by the police and locked up.
A. HIO ULAZK
III New Ynrlr?I.nis lliar la fluarlar nf &
Million.
Nkw Yoaie, March 21).?Fire completely
destroyed Schumacher & Ettlinger's lithographic
art establishment, 32, 34 and 3(1
Bieecker street to-night. The total loss is
about $330,000, of which $100,000 is on the
building, and is believed to be insured. It
was over lour hours before the ilamea
were got under control. Inconsequence of
the secure way in which the building
with it* iron shutters was locked, fircinon
had much difficulty in forcing an opening
through which a stream could be sent.
When a hole was made srnolto and flameB
drove the firemen back and more time was
lost. Ten thousand peoplo llocked to the
vicinity. Tweutyengines and areservepolice
force from Ave precincts was at the
scene. Half an hourafter the conflagration
started a colony of Italians in tenements
adjoining tho iblaiing building were
hurried from their houses, and were no
sooneroutof the way than two five tonwater
tanas fell from the roof, carrying
with them portions of the roof and front
and aide walla. Several persona were
knocked down, but no one was seriously
injured. Engine no 20 was considerably
damagod, and the water tower waa wrecked.
Then the roof fell in, but the flames
were not allowed to spread to the adjoining
tenements.
TWO NOTA1II-K HACKS.
nnnlnn D?f?alnil by lloncll Olfuril Tflna
tli? Unlvarftlly liner.
Sydney, March 28.?in the sculling
match to-day between Ilanlan and Beach
tbo latter won by six lengths.
The race between Ilanlan and Beach
u-nn rnuvil fiver tin- "Chnmninn rVinr?**"
on the; I'arr&matta River. The attendance
was enormous, wcatlier favorable
and water smooth. Both oarsmen were
in excellent condition. The men, after
the start, kept well together for some distance.
Tho race was close and exciting.
The scullers approached the winning post
almost how and 1k>w, and the excitement
among the spectators was great. When
pulling with all their strength for the winning
post, Beach overhauled Hanlan, and
increased his advantage until 'iio very
finish, amid the wildest excitement.
TniliJilVSBSIT* race*
Pittkrv, March 28.?The University
host race between Cambridge and Oxford
came off this morning. The river banks
, were lined with spectators. The water
was smooth and the conditions favored the
Oxford crew. Both got off well together.
Oxford soon took the lead, and maintained
it to tho end, winning by two lengths.
London, March 28.?According to the
latest information, the victory for Oxford
was more decisive than at first reported.
They won tho race by three lengths, instead
of two. The time of the race was 21
minutes, 30 seconds?a trifling improve;
ment over the time a year ago, when the
record, was 21 minutes 30 seconds. The
improvement is not bo great as anticipated,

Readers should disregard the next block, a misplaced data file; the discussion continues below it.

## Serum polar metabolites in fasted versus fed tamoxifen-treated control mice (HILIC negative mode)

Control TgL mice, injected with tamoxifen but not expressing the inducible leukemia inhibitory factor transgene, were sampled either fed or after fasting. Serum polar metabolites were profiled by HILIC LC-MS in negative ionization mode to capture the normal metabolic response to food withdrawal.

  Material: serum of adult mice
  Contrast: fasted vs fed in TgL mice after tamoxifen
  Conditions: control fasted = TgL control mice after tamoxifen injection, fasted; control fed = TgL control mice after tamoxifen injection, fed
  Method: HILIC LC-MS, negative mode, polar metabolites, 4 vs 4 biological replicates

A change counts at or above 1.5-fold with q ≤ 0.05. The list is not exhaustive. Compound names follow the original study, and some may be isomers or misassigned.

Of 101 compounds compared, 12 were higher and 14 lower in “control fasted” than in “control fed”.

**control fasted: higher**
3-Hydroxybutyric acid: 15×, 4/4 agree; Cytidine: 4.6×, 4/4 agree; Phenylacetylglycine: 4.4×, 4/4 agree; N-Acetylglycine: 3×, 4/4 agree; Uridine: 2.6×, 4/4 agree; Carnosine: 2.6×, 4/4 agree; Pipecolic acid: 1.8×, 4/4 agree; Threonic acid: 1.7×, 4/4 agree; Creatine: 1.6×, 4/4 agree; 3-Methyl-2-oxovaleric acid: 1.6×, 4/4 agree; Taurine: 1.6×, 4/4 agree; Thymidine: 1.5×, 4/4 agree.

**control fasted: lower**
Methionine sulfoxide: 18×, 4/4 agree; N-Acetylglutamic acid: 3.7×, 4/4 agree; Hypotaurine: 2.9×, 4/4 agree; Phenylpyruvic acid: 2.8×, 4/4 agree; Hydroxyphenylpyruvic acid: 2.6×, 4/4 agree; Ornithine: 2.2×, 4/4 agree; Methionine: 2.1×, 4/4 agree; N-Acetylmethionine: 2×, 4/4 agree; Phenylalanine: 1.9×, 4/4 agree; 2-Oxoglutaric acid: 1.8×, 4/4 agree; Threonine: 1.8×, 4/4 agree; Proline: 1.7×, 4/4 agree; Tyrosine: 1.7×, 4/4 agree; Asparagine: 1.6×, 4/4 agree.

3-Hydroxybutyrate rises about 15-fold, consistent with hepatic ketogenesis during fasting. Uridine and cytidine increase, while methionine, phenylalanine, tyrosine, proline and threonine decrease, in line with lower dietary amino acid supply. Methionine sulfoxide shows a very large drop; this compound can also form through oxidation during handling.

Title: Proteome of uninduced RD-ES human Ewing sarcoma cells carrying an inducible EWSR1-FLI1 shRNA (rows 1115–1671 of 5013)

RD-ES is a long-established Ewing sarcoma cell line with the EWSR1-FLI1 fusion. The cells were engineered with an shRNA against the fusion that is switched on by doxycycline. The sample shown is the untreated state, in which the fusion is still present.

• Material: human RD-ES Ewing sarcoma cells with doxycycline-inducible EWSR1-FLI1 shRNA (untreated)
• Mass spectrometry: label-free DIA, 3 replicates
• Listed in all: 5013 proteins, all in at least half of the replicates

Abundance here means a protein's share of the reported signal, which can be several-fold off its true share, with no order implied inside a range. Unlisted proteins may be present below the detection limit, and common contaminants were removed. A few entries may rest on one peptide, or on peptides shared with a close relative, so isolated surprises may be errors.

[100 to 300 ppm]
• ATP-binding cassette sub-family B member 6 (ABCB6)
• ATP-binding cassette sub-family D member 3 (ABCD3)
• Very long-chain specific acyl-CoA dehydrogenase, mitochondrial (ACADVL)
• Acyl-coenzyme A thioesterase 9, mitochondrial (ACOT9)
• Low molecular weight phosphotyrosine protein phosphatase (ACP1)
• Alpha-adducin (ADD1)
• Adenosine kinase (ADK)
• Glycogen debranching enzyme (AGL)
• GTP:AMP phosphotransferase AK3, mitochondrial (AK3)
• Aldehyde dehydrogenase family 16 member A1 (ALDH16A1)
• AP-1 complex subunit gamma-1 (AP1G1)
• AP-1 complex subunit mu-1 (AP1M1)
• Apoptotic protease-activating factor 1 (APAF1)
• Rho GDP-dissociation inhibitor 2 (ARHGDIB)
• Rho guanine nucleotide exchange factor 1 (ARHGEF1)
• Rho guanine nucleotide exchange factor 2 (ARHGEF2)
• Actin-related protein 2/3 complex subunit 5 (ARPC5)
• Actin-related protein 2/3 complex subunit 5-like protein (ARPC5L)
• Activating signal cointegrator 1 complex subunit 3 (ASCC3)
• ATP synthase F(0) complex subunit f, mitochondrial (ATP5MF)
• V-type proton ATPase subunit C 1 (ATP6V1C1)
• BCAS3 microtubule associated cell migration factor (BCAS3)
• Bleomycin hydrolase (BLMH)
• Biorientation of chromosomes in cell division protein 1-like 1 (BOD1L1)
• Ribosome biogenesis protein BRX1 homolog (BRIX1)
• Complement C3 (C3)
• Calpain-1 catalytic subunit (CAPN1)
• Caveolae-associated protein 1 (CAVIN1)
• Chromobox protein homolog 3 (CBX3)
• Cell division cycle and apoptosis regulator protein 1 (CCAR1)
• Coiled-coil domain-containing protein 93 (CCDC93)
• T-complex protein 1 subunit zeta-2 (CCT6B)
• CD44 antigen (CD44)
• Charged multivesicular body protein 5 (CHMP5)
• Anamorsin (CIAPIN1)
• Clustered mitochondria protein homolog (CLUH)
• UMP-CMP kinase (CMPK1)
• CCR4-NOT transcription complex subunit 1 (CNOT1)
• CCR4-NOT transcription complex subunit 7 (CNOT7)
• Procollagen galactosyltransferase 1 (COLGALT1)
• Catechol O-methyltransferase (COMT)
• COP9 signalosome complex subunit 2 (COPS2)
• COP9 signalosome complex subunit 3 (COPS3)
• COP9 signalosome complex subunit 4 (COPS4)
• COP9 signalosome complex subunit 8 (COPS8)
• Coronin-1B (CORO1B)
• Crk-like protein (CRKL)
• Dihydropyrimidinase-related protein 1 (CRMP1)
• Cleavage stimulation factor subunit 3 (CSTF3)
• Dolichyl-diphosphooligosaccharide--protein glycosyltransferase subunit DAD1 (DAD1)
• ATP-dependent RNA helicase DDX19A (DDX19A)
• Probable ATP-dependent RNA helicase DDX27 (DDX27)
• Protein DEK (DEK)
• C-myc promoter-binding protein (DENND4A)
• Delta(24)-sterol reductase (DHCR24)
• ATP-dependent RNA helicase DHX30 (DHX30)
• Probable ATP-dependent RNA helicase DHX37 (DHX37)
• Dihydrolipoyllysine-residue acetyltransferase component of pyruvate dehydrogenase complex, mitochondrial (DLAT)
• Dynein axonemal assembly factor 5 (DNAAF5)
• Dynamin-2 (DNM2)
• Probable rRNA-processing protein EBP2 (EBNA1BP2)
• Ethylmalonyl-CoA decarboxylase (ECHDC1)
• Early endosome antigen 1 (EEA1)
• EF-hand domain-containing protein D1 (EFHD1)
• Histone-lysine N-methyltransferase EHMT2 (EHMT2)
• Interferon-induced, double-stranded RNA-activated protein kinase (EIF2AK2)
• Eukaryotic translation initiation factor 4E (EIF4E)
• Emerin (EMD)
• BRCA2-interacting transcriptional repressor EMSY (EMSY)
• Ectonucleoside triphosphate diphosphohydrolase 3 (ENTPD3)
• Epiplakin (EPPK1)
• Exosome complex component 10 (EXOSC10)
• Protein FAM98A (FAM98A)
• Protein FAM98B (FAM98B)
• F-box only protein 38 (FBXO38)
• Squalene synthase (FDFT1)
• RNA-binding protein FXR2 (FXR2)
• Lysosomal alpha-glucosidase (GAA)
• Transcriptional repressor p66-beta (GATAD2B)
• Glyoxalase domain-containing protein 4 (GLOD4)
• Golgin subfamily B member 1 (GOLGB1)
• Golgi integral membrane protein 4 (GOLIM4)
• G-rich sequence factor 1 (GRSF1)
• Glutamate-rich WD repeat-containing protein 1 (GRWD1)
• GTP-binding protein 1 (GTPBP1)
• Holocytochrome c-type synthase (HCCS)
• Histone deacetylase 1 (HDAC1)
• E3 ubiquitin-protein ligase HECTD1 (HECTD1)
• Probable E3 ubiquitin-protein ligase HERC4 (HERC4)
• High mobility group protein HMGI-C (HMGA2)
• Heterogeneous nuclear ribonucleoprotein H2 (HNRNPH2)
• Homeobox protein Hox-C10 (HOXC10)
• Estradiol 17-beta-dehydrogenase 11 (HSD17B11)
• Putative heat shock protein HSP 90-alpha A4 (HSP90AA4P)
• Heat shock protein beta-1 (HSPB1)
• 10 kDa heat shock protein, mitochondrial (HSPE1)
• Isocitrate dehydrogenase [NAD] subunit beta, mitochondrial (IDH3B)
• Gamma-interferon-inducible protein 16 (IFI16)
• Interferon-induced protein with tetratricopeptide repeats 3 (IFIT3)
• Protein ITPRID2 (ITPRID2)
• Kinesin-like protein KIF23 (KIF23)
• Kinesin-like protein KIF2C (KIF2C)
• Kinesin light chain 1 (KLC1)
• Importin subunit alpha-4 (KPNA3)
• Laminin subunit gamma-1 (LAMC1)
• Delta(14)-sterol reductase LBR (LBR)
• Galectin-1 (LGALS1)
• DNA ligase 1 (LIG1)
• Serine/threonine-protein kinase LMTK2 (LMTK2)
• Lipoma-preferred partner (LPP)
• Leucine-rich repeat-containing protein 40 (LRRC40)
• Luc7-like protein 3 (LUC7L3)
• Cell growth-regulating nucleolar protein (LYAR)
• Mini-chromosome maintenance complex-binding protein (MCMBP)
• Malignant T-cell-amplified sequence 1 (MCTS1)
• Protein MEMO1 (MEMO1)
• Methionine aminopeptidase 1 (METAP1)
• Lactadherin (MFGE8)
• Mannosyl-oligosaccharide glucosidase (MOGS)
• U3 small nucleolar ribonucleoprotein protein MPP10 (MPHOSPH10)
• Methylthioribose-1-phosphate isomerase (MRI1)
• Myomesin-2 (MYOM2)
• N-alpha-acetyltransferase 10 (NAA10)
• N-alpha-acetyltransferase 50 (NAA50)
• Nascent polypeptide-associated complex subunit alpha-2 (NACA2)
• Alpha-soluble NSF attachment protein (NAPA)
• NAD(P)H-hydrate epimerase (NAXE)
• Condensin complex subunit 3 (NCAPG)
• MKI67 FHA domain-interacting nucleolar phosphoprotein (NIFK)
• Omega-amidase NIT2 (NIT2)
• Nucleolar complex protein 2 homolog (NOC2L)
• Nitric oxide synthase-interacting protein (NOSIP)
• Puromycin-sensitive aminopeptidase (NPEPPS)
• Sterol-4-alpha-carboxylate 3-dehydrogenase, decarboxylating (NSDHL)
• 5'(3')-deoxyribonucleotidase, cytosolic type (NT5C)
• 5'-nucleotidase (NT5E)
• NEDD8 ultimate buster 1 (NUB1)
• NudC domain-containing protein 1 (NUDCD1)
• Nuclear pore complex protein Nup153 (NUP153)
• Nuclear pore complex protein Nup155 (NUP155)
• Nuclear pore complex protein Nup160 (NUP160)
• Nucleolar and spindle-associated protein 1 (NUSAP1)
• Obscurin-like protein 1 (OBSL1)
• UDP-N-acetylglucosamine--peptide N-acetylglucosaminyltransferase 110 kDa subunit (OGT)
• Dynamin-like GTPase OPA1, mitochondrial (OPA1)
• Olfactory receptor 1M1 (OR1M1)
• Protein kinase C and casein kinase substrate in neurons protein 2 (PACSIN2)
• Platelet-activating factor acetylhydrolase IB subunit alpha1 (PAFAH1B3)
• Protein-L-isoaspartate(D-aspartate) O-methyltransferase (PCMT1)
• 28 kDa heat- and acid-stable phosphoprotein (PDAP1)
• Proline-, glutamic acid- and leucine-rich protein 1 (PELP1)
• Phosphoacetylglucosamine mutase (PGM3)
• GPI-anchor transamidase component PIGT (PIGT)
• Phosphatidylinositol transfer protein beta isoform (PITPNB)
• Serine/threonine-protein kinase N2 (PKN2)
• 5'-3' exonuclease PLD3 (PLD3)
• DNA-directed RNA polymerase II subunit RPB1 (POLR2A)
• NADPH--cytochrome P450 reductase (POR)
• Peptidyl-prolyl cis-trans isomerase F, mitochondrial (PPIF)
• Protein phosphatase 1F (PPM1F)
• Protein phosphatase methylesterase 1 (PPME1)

in view of the finer weather and smoother
water.
me refillll oi me race was in accoruanco
with the betting. This at the start was 5
to four in favor of Oxford. During the
Brit quarter mile the boats kept pretty
evenly together. Then Cambridge made
a spurt, and pushed her boat slightly
ahead. This advantage was maintained
only a short time, for by the end of the
first mile the.Oxonions had drawn up
even with their rivals once more, and bv
the time the Hammersmith soap works
wero reached, a half-mile further on, they
. were well in the lead,
Cambridge strugulod manfully, bnt at
Hammersmith Bjidge all hope of their
success was practically abandoned. They
seemed to be fdone for," and the race already
as good as won. Oxford, from this
point, continued to increase the distance
between the boats, and at Chiswlck Church
they were three good lengths ahead and
rowing a nice, clear stroke. The Cambridge
crew was here steering badly, their
boat running dose to the Middlesex shore.
Oxford rowed easily toward the close, and
came in at the finish in excellent form,
A Towbimt Itnre Arranged.
Pittsburgh, Pa., March 80l-=Q'lfe|l 4
Cor, owners of the towboat W. W. O'.Nell,
have accepted the challenge of the St.
Louis and Mississippi Valley Transportation
Company for a thousand mile race
between the W. W. O'Neil and a picked
boat of the phollenging company.; The
boats are to eaeh havfi a tbv of sit model
barges, and tho one first reachlhg Cairo,
1,000 miles up the Mississippi, will be the
>rinner. The race is to decide the superiority
of the short or lqng stroke. The
short frtMkfl Is in ueneMl practice whjlp
. the long stroke is |n inpdvittloq of Captain
O'Nell's. The raoe will take place in
June.
A Baptur* With tb? Church.
Buikos Ayiiks, March 25).?A rapture
bjlfwnthe Uruguayan Government and
' the Vatican i| Imminent, Mwjnp t$ ftp ftp
ders ol the Gqvefnmenf for the arrqtql
priests who preach against tho, Governmm
{WM? in Wg^Mvil marriage.
merit punishment by imprisonment, and
i be has consequently directed tho priests
; not tq preach In any church upon any sub'
, jept. the Bishop also1 asked Consignor
r L MaUri. apostolic delegate, resident lp
A FRENCH DEFEAT.